(Cruz del Sur 2017)
Pittsburgh’s Lady Beast have persistently been building a buzz in the traditional metal underground in recent years. After two excellent full-length albums and an EP on the French label Inferno Records, Lady Beast graduated to the esteemed Cruz del Sur imprint for their all-important third album, Vicious Breed. To my way of thinking, Cruz del Sur is more or less a guarantee of quality with its fine stable of bands (Argus, Lunar Shadow, Twisted Tower Dire, Ravensire, etc. etc.), not to mention the label’s strong distribution footprint in both the U.S. and Europe. Improbably enough, Lady Beast appeared this fall on Anthony Bourdain: Parts Unknown, which I gather is some kind of travel/food show on CNN. (Sorry, I don’t watch much TV, and my popular culture IQ is marginal on my best day.) In 2017, they landed – and aced, by the way – high-profile appearances at Chicago’s Legions of Metal Festival and the Cleveland Metal Holiday Food Drive. And through it all, Lady Beast have remained defiantly DIY in their attitude and philosophy, taking the world on their own terms, one stage at a time.
I’ve always been a big fan of Lady Beast’s take on old-school metal from the Priest / Maiden / Mercyful Fate / Riot tradition, but honestly it feels like everything is stepped up a notch on Vicious Breed. The twin guitars of Andy Ramage and Christopher Tritschler shine on virtually every song, perhaps nowhere more so than the instrumental track “Sky Graves,” displaying mastery in the dying art of melody and harmony. Fans of label-mates Argus and TTD will find much to enjoy on Vicious Breed from a dual-guitar perspective. Then there’s vocalist Deborah Levine, a dynamo with the power, range and edge to bring the best out of these songs. It helps, I think, that the lyrics are obviously personal and meaningful to her, covering themes of self-empowerment, independence, refusal to compromise, and even the loss of a loved one. Production values on Vicious Breed are raw and powerful, blessed with the necessary grit and grime that these songs need, but without sounding like a crappy demo from 1982 or something.
Most importantly, the songwriting is impressive from start to finish, and it’s not hyperbole when the band states in interviews that they believe every track on Vicious Breed is worthy of inclusion in the live set. They’re right. You will find no clunkers and no filler here, just eight classic metal songs that expertly vary tempo and mood, while mostly hovering in the 3 – 5 minute range. The album starts with a bang courtesy of “Seal the Hex,” with a gentle clean guitar intro giving way to a killer harmony and then a wicked riff at around the two-minute mark as Adam Ramage’s drums kick into overdrive. “Lone Hunter” is another highlight, sporting an evil riff, a pounding rhythm section, a chorus of pure gold, more dazzling Ramage/Tritschler harmonies, and lyrics retelling the werewolf story that could be a metaphor for the band itself (“Now I roam the streets alone / The leader of my pack / No simple tasks no normal life / There is no turning back”). Gotta say, though, my favorite track on Vicious Breed is “Every Giant Shall Fall,” where Lady Beast’s Iron Maiden influences (in the vein of, say, “Where Eagles Dare”) percolate to the surface. I’ll be damned if I couldn’t listen to this song all day long. It features even more exquisite guitarwork, prominent bass parts from Greg Colaizzi that really strengthen the tune, and a positively commanding vocal from Levine. The band accurately describe the lyrics as Dio-type storytelling, dealing in fantasy on its face but with real-life lessons underneath. Stay strong, don’t give up. Those who oppress us have a weakness and they shall fall, if we can just survive the night. I swear, it’s enough to give me chills. There’s a lyric video for the track on YouTube. Check it out.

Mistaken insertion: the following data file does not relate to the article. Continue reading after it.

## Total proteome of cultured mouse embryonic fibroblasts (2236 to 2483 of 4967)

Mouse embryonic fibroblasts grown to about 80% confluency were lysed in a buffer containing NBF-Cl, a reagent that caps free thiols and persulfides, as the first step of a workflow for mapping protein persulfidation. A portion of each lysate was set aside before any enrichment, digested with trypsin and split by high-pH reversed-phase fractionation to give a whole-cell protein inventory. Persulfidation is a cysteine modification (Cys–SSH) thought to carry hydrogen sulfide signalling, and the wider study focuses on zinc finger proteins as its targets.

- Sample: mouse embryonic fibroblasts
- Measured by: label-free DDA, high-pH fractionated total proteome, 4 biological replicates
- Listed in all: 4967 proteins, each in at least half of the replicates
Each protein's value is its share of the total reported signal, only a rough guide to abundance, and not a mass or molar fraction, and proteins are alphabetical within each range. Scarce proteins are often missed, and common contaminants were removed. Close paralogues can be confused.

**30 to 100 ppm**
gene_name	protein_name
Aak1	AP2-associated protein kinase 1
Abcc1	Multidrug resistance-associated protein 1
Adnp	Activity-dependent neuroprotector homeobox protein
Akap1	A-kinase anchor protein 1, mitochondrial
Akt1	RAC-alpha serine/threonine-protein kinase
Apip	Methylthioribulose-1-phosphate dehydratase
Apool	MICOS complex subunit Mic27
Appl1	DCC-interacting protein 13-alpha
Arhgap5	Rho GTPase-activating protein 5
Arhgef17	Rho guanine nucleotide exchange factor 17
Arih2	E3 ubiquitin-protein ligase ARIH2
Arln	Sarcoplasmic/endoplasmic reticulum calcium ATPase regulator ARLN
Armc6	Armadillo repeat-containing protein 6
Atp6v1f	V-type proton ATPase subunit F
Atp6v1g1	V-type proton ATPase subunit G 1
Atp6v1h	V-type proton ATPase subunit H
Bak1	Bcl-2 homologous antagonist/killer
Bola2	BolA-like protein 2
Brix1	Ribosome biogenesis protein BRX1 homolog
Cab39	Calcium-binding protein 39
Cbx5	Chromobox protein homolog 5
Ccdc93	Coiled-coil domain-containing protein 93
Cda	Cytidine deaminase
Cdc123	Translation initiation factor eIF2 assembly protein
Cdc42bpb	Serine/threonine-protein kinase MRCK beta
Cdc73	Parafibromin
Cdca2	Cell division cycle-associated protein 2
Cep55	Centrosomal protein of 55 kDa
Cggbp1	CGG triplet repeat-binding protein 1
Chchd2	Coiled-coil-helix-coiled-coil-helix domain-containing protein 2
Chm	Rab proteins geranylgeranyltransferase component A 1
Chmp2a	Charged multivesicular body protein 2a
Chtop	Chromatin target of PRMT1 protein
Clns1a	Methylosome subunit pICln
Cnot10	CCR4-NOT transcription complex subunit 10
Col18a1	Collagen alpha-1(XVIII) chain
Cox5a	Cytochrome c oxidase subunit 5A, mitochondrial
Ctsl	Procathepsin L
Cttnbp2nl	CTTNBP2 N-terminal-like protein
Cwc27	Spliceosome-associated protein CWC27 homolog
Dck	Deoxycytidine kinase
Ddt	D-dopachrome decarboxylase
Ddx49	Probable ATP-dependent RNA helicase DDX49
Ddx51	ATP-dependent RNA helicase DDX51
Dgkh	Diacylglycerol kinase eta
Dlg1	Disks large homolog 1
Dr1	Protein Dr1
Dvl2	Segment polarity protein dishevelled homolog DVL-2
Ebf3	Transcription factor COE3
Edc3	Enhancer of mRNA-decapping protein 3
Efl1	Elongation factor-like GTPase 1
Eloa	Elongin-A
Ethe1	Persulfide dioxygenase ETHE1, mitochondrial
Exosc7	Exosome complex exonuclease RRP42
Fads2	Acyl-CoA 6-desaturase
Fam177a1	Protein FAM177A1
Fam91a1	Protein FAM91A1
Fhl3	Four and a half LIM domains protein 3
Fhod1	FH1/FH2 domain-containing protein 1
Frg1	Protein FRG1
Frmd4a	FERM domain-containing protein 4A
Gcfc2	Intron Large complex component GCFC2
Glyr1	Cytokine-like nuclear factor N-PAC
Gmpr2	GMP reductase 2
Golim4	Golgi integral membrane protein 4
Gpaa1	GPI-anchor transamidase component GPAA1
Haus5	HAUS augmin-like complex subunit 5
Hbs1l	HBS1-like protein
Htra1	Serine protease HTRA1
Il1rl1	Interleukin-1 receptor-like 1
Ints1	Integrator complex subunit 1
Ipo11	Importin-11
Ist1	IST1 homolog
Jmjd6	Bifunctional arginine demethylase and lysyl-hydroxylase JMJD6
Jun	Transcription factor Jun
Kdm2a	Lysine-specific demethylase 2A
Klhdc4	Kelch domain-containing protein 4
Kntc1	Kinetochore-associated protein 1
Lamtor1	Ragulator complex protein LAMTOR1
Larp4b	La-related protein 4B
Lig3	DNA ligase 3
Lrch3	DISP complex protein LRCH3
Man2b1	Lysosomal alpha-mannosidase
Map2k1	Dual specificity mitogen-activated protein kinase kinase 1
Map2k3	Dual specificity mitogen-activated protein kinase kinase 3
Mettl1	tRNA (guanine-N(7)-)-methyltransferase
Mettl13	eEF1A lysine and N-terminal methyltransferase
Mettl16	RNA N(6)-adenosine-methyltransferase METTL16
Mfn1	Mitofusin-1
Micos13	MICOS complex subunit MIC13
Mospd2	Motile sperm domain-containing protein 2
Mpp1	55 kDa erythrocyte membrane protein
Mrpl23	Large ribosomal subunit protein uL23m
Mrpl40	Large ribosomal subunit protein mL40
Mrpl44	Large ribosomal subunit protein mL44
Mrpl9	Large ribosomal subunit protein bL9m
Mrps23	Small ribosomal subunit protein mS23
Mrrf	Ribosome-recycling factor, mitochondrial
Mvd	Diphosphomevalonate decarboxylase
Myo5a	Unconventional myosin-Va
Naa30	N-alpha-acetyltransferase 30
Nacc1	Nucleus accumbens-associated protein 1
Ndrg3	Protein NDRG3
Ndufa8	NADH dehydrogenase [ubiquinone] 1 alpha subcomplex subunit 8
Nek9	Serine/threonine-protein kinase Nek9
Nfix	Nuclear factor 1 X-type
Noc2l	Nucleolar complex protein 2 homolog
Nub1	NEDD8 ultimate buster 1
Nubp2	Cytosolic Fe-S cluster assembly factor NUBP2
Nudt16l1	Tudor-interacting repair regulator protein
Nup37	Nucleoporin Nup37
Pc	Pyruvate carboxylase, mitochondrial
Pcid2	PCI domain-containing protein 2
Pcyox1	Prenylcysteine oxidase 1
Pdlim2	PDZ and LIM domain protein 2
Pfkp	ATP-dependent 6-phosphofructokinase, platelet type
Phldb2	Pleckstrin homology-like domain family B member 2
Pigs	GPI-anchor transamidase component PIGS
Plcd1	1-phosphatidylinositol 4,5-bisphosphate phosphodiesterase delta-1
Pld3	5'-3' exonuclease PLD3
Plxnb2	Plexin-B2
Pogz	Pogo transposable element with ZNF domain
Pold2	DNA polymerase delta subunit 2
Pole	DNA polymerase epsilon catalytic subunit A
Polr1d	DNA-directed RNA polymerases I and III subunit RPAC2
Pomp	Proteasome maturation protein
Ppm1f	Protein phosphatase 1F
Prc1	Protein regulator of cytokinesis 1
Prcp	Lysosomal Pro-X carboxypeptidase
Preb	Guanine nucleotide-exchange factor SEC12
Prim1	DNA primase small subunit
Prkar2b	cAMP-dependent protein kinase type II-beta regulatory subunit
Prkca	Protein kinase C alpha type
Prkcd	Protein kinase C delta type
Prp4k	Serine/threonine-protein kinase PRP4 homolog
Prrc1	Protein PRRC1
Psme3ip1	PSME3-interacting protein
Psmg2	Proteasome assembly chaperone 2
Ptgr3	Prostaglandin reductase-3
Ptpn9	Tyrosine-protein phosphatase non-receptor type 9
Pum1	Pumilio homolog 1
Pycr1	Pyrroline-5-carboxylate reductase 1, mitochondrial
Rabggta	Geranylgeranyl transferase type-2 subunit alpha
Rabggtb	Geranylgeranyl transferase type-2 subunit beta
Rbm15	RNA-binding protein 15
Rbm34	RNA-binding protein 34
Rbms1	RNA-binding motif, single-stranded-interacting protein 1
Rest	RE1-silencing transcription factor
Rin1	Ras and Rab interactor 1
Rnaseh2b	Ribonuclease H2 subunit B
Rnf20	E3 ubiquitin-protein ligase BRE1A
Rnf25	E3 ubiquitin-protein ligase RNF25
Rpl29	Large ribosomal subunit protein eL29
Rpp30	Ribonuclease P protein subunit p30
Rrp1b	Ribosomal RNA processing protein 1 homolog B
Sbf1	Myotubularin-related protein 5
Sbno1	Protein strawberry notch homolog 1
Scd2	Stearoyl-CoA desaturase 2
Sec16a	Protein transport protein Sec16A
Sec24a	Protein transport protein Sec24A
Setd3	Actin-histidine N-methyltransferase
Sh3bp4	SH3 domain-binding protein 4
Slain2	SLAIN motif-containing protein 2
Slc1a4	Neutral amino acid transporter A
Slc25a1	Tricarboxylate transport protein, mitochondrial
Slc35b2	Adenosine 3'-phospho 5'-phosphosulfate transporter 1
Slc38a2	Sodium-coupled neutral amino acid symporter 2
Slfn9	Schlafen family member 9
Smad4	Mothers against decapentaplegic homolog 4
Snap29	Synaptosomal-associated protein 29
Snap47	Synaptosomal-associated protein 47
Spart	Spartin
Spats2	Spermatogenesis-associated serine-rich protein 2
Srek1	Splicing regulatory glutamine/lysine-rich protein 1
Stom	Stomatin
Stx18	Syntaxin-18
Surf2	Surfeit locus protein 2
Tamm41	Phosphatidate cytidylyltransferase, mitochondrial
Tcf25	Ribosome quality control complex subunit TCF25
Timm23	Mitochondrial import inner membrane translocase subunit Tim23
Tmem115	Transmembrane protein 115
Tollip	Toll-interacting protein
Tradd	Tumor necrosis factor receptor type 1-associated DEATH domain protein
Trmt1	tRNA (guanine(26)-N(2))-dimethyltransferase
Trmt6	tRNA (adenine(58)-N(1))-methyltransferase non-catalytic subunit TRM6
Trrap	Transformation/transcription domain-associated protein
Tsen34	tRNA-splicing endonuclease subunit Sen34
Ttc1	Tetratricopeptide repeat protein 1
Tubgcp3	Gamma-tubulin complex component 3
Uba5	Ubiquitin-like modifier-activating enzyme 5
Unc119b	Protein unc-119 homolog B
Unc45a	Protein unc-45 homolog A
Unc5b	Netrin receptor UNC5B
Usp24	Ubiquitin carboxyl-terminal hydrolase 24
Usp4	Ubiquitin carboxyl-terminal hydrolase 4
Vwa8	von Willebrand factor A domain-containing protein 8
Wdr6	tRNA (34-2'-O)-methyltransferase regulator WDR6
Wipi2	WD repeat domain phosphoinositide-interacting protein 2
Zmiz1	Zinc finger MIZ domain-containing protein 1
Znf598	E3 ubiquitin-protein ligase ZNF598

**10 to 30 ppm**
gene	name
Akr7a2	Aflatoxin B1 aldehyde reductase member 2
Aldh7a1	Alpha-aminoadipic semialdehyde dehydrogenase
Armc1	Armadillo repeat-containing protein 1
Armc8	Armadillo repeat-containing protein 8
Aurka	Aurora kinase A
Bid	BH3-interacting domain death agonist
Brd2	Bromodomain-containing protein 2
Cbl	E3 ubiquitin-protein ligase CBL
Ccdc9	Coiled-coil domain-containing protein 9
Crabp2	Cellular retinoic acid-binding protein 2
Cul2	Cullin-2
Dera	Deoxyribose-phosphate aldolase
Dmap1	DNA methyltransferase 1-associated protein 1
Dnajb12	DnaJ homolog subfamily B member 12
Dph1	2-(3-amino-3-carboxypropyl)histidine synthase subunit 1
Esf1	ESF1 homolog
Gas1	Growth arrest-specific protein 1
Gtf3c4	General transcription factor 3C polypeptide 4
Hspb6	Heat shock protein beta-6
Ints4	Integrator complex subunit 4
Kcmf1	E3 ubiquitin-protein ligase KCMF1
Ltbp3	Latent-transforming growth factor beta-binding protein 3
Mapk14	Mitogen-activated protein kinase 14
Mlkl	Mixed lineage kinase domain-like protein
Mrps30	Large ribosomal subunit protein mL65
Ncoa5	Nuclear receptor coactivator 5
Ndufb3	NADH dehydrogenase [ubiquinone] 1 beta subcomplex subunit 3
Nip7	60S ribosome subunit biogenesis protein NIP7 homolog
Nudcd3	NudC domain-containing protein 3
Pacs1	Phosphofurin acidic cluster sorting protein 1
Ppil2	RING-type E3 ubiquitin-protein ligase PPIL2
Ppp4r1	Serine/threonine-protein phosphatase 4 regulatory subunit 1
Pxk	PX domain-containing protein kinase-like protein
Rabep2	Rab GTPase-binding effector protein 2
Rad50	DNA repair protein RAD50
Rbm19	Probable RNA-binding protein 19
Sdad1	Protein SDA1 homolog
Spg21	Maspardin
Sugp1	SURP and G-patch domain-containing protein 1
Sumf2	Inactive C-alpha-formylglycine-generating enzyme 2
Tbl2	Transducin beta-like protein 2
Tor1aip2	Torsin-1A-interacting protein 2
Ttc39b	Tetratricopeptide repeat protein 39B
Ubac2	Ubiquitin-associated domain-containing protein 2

I worry sometimes that the traditional-metal marketplace is so crowded these days that the most deserving bands and albums may get lost in the shuffle. I implore you, don’t let that happen to Vicious Breed. This album is easily one of the strongest from 2017, as it is firmly rooted in that classic, time-honored sound we all know and love but with enough individuality and kick-ass songs to stand out. Also, Lady Beast are one of the best live bands I’ve seen in recent years. If they’re playing a stage near you, do yourself a favor and go see them. They rule.
~ Review by Kit Ekman ~